I suppose I should have given more detail. I intended that to be read as romantic speech given while slowly undressing myself, giving her ample opportunity to express consent or tell me to stop, not ‘That’s cool. I’m gonna whip out my penis.’. But the speech would have to be particular to the woman. The list of qualities she has and interests we share adds length and meaning. A list of important moments we shared adds more.

Additionally, read the first sentence. My post assumes that we’ve already been on a few dates and that we are past the point where one has to ask before kissing the other. It isn’t uncommon for a transgendered person to reach that level of relationship before telling the other person. It may lead to violence. But it can also lead to acceptance. Telling the person right away usually leads to rejection.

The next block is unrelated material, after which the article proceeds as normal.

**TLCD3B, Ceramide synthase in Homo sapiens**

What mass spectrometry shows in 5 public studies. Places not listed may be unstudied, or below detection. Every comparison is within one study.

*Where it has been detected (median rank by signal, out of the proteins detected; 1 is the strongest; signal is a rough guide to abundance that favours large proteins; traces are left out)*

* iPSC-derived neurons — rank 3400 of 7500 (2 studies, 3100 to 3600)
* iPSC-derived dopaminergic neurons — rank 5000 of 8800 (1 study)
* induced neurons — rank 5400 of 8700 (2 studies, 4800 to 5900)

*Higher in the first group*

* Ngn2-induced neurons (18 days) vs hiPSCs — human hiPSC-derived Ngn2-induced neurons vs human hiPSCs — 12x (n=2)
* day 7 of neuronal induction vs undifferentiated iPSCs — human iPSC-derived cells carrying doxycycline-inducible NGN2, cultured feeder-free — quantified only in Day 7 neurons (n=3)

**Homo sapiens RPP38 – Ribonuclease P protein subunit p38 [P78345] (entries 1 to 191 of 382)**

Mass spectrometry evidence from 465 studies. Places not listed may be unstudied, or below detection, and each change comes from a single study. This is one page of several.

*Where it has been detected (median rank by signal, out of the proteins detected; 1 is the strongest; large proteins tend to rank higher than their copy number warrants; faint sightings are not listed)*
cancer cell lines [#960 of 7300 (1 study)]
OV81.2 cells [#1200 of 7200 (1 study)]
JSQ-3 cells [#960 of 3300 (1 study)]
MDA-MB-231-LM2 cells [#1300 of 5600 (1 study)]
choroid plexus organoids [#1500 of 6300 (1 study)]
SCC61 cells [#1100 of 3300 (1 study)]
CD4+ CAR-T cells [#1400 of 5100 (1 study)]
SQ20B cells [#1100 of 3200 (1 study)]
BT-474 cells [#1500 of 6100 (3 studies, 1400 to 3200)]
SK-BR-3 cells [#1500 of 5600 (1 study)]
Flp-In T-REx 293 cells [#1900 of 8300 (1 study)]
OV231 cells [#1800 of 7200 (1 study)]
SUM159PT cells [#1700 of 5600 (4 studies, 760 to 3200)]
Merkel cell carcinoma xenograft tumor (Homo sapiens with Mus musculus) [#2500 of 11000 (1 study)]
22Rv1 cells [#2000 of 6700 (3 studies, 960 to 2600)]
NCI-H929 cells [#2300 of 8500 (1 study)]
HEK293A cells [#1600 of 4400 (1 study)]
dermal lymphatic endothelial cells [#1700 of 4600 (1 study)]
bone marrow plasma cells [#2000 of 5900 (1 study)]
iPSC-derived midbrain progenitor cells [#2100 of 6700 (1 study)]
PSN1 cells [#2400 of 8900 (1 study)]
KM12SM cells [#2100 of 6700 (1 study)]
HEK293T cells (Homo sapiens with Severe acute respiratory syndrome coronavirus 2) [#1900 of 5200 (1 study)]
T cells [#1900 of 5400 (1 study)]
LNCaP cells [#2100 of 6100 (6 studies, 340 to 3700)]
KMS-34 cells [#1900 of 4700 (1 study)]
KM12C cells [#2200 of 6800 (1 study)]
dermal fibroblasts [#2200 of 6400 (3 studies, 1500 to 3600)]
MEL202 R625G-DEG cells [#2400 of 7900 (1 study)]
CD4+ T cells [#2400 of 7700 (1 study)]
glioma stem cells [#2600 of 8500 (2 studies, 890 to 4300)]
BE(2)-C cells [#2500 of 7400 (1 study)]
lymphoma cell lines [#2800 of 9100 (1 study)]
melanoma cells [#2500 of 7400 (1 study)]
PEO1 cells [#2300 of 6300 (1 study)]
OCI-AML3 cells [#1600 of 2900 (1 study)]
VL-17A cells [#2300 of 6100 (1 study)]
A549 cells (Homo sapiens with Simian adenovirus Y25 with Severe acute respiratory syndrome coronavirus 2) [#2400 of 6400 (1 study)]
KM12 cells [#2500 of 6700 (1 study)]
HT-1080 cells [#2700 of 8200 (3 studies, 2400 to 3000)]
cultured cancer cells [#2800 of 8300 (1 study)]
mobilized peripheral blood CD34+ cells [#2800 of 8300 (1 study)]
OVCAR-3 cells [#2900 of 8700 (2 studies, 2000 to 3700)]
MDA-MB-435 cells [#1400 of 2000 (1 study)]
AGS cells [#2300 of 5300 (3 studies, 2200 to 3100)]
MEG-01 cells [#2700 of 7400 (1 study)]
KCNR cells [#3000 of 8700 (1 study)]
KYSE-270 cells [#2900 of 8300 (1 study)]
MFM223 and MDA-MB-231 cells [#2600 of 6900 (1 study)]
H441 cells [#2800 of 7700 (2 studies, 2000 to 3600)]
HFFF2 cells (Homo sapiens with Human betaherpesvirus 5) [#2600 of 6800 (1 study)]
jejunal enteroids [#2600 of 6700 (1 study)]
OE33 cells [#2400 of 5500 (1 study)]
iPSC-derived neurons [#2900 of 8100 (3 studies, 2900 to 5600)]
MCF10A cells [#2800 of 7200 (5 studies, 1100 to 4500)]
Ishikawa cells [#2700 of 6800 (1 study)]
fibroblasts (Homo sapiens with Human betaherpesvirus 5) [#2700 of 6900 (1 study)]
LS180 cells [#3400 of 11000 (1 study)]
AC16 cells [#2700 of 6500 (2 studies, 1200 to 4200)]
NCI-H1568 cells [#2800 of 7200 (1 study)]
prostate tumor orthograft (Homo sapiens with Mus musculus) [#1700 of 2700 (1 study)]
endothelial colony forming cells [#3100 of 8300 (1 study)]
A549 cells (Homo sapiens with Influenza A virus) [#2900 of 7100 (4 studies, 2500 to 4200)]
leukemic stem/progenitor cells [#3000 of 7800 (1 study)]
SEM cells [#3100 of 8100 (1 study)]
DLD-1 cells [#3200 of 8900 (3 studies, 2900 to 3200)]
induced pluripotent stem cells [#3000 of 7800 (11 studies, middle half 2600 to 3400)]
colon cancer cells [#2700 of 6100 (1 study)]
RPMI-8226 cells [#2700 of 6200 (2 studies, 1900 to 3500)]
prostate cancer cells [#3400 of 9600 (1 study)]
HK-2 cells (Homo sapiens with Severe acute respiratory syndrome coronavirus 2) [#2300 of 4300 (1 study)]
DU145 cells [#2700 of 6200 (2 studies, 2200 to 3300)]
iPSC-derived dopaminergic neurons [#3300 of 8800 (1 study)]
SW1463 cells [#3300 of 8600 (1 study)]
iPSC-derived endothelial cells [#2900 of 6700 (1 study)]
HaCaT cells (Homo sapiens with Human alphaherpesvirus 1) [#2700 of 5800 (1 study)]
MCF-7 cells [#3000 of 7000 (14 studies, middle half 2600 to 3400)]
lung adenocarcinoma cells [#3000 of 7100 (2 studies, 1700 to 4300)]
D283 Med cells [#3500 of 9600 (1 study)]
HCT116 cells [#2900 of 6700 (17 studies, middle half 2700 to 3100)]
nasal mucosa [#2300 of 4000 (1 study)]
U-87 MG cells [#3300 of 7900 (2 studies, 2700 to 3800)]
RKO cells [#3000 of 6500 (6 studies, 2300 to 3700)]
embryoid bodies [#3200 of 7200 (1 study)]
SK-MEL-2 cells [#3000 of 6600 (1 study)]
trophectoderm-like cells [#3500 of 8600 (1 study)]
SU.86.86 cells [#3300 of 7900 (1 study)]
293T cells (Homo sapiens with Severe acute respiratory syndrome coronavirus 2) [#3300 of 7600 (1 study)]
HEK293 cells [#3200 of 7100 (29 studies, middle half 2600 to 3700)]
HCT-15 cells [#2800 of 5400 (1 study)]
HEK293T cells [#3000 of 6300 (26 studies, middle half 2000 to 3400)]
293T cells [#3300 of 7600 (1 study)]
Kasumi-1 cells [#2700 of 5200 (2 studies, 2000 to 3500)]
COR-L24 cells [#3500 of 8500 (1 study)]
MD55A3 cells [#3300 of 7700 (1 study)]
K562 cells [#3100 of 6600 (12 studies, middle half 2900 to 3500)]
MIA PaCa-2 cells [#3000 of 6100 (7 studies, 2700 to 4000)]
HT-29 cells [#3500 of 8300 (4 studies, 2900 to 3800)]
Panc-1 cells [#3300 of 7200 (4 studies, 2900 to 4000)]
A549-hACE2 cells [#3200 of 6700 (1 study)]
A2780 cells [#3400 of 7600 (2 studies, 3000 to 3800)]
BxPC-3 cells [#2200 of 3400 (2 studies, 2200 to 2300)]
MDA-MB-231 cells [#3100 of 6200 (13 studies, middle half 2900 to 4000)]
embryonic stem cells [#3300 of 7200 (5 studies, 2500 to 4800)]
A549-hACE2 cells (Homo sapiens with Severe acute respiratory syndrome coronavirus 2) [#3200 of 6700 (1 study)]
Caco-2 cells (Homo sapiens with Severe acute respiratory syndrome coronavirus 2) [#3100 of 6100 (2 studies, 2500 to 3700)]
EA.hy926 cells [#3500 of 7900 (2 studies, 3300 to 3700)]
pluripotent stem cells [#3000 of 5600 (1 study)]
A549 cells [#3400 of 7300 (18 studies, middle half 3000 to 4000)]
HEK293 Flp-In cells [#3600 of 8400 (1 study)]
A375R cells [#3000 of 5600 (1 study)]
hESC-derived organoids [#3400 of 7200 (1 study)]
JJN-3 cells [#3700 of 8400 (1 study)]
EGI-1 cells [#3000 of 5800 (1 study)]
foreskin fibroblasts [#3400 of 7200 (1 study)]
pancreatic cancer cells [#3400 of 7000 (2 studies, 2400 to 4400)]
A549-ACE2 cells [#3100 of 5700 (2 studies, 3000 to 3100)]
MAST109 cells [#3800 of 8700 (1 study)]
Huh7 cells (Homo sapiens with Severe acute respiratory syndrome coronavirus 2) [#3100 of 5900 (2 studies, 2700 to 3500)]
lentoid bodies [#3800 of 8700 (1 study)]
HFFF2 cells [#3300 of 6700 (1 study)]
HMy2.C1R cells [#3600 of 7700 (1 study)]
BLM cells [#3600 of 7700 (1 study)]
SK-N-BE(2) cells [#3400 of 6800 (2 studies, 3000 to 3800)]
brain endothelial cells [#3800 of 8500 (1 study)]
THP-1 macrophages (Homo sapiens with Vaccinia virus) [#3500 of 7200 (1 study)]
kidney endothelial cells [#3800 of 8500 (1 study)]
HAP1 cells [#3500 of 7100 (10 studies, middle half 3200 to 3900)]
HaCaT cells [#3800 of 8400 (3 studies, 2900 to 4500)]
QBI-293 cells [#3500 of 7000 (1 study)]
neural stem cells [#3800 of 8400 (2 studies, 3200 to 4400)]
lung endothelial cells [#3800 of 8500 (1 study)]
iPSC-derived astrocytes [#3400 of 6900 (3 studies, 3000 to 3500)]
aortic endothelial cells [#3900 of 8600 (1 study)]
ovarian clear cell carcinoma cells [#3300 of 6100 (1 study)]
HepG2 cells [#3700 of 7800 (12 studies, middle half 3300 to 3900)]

So, my speech isn’t to somebody I’ve just met. It’s to a woman I’ve dated for a month or so. She’s just told me because she has real feelings for me and thinks our relationship could be serious. She’s also told me because she is ready for our relationship to become sexual.

So a woman who knows me, who wants to have sex with me, and who is terrified I am about to call her a freak and reject her will be sitting there, listening to my honest declaration of love, as I slowly undress so that I can prove my words in action.

This is not a letter to Penthouse moment.

Thank heavens for small favors! :smiley:

Oy I assume you’re responding to my last line. By that, I meant it is not a moment of pure lust and sex as nothing but a contact sport.